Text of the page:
12

201

0.16

1183

12

198

0.32

3008

12

201

0.14

1158

10

25

0.03

1607

4

206

0.01

3437

TatA

12

202

0.71

18

12

202

1.81

16

12

202

0.21

10

12

202

0.72

12

12

202

0.46

91

16

198

0.55

39

16

198

1.12

124

16

198

0.19

15

16

198

0.72

13

9

206

0.27

229

14

216

0.38

122

12

215

1.06

155

9

206

0.14

49

9

206

0.40

82

16

198

0.27

230

16

82

0.37

133

5

136

0.91

246

15

163

0.14

67

15

163

0.35

98

4

206

0.18

378

9

206

0.34

162

5

210

0.86

287

3

205

0.14

72

15

202

0.29

137

9

202

0.11

630

5

162

0.29

262

15

163

0.86

297

12

215

0.14

74

16

82

0.28

146

8

206

0.09

830

5

136

0.29

270

8

212

0.77

408

13

197

0.14

79

15

201

0.24

184

5

210

0.09

835

9

39

0.28

290

19

170

0.74

470

16

82

0.14

86

19

20

0.20

271

15

202

0.09

866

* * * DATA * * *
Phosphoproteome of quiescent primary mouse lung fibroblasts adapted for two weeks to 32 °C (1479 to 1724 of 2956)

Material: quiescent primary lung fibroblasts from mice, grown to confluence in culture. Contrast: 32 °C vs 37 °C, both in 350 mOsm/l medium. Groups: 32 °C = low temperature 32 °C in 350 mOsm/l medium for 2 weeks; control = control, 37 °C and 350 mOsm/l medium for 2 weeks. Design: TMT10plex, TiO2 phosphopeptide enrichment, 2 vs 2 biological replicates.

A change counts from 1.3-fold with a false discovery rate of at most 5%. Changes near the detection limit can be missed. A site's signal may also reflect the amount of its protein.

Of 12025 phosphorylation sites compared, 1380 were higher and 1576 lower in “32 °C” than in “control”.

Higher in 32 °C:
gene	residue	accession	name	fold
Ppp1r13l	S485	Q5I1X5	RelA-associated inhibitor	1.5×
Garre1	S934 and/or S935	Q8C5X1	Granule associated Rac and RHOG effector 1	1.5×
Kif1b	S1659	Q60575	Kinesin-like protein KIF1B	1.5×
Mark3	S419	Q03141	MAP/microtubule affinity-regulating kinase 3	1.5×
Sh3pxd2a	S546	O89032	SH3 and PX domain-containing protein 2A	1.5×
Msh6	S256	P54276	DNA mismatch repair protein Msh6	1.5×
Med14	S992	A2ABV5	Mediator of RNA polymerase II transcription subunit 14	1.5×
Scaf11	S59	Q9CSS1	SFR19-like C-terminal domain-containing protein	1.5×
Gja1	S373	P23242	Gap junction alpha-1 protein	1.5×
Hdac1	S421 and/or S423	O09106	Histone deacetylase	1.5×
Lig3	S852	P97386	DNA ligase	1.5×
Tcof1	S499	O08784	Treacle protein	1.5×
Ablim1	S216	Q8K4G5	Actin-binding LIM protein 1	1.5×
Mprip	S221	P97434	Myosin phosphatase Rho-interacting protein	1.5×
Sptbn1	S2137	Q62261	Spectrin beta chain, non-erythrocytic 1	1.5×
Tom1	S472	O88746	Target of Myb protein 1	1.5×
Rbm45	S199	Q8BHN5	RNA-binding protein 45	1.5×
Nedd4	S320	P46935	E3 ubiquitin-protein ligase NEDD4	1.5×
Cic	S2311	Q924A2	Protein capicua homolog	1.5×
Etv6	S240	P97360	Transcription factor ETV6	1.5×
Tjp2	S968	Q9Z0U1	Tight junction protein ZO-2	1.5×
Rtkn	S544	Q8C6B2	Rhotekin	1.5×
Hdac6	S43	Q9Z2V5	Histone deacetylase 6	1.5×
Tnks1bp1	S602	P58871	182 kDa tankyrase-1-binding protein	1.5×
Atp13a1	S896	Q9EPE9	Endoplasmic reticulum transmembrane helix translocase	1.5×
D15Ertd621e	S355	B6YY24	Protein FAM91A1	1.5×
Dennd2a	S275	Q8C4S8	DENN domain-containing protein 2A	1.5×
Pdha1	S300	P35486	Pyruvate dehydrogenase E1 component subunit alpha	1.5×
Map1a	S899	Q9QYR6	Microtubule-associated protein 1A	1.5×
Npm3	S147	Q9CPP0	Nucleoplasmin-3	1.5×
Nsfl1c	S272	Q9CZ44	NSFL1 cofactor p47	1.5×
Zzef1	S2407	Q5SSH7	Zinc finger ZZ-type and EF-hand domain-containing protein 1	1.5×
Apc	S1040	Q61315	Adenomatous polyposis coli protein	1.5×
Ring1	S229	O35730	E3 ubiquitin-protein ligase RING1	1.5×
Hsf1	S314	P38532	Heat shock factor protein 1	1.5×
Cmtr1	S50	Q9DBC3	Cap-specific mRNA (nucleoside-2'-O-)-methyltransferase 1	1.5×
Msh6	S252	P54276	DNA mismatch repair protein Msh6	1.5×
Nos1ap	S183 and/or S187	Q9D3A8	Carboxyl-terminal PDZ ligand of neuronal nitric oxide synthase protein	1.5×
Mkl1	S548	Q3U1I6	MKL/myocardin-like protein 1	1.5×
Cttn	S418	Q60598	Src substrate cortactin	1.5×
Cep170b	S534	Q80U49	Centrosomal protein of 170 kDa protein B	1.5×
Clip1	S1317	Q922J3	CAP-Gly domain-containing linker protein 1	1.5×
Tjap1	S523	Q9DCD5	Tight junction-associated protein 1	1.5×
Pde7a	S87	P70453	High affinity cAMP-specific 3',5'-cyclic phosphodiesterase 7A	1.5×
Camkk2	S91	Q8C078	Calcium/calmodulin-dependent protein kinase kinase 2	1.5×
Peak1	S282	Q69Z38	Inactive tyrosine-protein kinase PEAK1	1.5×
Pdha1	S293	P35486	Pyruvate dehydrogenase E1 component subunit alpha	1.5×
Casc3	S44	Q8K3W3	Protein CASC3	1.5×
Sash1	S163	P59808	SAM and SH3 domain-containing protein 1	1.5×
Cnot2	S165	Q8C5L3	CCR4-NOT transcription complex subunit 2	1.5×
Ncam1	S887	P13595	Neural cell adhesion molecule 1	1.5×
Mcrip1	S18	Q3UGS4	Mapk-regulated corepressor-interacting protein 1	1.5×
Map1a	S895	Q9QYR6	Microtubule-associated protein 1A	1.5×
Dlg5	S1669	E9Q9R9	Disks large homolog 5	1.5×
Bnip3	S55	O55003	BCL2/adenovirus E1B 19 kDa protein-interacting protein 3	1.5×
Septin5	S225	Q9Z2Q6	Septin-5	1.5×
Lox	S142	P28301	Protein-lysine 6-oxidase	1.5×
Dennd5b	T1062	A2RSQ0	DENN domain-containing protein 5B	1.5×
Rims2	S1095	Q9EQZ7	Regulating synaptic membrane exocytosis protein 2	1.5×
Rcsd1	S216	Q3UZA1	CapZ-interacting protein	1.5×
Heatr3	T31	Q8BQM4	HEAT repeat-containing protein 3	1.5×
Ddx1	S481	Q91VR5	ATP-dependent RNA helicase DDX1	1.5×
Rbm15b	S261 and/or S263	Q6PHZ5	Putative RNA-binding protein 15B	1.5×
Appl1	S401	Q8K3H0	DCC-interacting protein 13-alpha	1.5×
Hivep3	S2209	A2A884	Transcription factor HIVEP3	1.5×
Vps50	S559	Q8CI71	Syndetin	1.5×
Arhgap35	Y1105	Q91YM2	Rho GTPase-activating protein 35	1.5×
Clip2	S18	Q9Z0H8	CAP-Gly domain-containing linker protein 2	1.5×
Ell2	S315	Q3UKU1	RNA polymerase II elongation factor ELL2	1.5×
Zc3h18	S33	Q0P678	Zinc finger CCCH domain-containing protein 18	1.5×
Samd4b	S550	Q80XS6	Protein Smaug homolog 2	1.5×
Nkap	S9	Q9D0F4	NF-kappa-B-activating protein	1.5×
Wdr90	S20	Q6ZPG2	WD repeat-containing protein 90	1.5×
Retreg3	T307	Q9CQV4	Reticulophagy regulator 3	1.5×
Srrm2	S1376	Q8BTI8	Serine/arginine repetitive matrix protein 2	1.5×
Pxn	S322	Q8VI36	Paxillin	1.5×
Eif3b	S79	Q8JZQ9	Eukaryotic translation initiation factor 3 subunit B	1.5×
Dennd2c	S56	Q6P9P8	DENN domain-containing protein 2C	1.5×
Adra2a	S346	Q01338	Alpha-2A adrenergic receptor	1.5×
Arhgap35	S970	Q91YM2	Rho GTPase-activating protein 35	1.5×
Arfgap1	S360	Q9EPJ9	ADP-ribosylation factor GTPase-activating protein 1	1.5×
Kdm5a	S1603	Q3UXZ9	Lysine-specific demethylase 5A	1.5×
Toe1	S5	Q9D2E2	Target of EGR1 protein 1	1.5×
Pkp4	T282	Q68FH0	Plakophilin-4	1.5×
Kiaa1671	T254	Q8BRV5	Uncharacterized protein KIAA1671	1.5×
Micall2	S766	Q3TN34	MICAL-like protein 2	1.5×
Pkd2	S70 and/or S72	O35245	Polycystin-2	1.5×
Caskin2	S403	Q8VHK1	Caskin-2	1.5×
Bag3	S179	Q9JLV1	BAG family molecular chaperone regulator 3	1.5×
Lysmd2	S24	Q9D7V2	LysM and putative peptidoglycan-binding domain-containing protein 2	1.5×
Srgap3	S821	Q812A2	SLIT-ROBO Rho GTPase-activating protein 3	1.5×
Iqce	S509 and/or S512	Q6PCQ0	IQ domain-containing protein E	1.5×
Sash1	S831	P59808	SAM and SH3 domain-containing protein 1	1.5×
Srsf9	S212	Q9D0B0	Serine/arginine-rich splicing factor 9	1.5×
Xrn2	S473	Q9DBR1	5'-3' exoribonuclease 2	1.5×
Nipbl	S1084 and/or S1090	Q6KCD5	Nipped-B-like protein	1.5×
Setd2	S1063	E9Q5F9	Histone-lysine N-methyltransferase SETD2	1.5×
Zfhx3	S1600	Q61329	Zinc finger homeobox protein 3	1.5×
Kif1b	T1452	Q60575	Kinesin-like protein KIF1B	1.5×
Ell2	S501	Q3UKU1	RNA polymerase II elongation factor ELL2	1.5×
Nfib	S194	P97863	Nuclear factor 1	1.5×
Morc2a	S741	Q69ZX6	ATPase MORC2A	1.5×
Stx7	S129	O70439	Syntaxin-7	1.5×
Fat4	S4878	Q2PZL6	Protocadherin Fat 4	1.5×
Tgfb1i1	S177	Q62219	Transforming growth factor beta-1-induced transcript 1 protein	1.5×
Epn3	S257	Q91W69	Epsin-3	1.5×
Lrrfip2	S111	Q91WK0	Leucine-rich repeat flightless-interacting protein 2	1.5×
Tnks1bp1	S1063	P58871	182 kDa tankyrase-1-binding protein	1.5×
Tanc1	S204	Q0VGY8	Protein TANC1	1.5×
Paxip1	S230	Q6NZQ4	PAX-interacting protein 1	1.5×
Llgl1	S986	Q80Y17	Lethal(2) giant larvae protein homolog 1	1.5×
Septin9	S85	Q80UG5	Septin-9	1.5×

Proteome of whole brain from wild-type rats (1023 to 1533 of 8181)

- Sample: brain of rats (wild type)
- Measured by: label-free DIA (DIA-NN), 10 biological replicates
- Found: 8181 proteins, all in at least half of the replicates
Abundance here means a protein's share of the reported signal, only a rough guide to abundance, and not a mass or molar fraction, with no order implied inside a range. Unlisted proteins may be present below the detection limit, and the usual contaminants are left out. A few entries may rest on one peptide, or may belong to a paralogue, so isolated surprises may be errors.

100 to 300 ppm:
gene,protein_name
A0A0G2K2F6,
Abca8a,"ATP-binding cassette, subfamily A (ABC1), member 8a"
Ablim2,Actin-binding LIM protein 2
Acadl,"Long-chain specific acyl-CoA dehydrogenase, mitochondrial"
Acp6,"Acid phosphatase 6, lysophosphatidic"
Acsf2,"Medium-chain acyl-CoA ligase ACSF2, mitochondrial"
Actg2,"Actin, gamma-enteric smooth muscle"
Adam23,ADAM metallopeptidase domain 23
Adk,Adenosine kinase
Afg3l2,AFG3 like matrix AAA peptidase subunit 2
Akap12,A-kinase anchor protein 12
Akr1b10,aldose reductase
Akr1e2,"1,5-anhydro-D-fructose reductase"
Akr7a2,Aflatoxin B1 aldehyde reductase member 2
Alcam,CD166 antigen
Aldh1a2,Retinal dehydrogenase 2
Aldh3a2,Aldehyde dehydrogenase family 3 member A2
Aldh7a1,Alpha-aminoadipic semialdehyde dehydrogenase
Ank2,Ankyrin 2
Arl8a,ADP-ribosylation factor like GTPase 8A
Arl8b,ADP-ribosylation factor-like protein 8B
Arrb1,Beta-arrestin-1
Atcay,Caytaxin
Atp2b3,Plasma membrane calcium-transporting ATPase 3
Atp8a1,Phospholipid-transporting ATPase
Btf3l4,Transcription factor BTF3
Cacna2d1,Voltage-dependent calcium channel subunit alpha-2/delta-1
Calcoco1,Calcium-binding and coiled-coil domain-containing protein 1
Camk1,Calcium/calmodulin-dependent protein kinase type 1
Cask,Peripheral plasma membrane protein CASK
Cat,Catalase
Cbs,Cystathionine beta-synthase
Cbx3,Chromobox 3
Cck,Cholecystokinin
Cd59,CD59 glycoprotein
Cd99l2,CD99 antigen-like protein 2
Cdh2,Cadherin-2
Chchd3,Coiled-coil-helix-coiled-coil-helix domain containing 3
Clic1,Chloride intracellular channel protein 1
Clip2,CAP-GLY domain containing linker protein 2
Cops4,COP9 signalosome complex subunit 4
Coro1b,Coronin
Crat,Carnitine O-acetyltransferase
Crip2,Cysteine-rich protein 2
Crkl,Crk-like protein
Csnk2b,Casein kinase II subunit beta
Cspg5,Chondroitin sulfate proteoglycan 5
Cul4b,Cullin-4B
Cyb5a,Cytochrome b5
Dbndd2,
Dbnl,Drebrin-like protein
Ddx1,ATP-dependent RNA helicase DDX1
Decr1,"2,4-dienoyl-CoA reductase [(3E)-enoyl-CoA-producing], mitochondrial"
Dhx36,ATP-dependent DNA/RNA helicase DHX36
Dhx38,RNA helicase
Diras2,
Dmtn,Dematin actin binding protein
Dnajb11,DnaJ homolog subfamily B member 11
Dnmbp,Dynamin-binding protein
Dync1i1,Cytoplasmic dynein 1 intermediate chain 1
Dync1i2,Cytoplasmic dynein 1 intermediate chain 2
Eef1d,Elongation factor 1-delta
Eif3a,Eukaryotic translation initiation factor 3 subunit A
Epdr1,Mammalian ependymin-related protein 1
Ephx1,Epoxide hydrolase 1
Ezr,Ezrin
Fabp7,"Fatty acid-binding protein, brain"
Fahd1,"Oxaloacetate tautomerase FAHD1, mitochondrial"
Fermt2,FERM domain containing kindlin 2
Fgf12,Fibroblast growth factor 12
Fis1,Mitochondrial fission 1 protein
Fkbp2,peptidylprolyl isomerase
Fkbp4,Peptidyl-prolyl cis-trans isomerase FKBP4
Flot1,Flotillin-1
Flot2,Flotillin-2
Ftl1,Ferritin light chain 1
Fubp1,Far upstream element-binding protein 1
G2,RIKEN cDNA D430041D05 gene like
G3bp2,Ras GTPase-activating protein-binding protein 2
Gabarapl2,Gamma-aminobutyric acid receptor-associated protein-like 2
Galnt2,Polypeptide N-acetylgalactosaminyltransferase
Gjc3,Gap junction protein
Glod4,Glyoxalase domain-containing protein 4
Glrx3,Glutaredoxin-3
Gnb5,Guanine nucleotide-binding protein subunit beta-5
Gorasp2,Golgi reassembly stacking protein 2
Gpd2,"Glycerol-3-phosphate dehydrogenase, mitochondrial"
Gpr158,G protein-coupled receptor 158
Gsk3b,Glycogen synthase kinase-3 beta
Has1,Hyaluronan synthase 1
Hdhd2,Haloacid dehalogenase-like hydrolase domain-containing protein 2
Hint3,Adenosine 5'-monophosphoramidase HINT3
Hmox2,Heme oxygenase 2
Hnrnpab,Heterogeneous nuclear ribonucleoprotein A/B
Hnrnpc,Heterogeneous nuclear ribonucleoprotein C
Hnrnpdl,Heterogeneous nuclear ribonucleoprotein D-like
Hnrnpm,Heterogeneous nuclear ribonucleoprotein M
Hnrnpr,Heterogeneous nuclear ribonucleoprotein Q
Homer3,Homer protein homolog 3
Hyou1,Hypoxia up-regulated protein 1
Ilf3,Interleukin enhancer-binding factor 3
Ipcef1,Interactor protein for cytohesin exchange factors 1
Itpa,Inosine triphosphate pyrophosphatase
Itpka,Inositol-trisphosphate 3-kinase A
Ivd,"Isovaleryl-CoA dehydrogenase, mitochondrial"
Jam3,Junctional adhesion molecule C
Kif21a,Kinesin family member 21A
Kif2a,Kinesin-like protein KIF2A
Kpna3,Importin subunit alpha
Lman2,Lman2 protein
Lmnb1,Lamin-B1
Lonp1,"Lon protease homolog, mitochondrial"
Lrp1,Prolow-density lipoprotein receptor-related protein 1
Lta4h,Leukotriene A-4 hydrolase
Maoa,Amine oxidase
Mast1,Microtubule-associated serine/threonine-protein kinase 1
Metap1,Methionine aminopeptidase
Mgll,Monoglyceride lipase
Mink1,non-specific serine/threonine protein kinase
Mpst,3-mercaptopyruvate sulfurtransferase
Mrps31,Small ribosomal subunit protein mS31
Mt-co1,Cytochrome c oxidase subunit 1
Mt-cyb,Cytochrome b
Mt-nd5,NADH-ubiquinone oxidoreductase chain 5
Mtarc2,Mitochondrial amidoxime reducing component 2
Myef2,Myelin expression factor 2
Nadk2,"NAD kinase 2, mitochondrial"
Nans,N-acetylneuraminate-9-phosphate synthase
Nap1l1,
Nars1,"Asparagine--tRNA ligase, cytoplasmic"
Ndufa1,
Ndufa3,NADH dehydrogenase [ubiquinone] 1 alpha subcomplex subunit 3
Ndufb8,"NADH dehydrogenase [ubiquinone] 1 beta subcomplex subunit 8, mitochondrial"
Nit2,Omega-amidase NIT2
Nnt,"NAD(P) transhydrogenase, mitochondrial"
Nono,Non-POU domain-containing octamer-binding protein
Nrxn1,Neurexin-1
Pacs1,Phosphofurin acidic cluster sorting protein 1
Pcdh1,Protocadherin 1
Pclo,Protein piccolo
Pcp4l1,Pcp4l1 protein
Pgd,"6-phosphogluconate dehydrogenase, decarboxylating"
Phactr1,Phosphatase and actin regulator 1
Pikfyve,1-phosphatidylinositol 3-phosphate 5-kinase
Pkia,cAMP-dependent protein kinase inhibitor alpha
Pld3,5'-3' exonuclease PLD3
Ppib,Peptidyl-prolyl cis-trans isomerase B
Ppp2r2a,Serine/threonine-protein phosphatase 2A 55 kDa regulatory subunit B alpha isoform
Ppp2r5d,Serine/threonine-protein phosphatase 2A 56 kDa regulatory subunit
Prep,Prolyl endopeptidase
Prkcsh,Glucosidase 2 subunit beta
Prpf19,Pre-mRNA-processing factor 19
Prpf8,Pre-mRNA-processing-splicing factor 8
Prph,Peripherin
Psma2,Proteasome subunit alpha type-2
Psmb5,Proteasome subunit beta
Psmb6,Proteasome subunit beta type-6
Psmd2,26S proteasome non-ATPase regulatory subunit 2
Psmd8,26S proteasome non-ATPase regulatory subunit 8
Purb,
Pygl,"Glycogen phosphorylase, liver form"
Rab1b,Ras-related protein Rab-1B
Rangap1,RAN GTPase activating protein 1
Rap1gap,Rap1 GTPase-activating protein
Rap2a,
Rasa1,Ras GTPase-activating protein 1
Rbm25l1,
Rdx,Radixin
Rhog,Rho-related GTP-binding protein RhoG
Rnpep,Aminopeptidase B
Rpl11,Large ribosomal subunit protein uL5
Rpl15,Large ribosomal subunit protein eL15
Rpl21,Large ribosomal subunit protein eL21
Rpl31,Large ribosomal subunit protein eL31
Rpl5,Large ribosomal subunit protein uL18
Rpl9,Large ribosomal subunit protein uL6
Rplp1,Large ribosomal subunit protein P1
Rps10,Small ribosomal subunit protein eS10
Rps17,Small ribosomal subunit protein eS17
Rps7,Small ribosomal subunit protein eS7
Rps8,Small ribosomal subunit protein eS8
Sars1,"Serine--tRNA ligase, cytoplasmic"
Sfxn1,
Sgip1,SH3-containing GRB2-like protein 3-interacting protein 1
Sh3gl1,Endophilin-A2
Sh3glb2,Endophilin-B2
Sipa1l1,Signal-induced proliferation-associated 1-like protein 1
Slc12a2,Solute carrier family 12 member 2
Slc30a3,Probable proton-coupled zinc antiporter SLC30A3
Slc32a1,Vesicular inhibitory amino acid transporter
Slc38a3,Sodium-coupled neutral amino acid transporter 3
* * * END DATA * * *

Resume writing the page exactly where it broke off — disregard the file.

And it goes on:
12

215

0.26

339

15

202

0.72

530

2

219

0.13

121

12

215

0.18

317

18

232

0.09

880

TatB

18

21

0.83

7

18

21

2.19

6

18

21

0.23

9

12

198

0.72

12

12

198

0.61

41

12

215

0.60

30

12

215

1.45

22

12

198

0.18

14

12

202

0.63

23

12

202

0.47

97

12

202

0.56

36

12

198

1.39

24

18

24

0.17

16

18

21

0.61

29

18

21

0.41

125

20

185

0.46

65

12

202

1.13

63

12

202

0.16

17

18

24

0.53

47

18

24

0.32

194

12

198

0.39

110

19

13

1.04

89

12

215

0.16

21

12

215

0.49

55

5

212

0.20

350

5

213

0.36

127

5

212

0.97

117

17

227

0.14

71

19

13

0.39

79

12

215

0.20

355

7

204

0.35

141

5

126

0.87

164

14

167

0.14

72

14

24

0.25

175

4

206

0.16

462

5

212

0.28

281

18

24

0.81

221

5

213

0.13

88

19

198

0.22

225

5

208

0.14

529

TatA with TatAbasal

12

202

0.75

28

12

202

1.85

26

16

198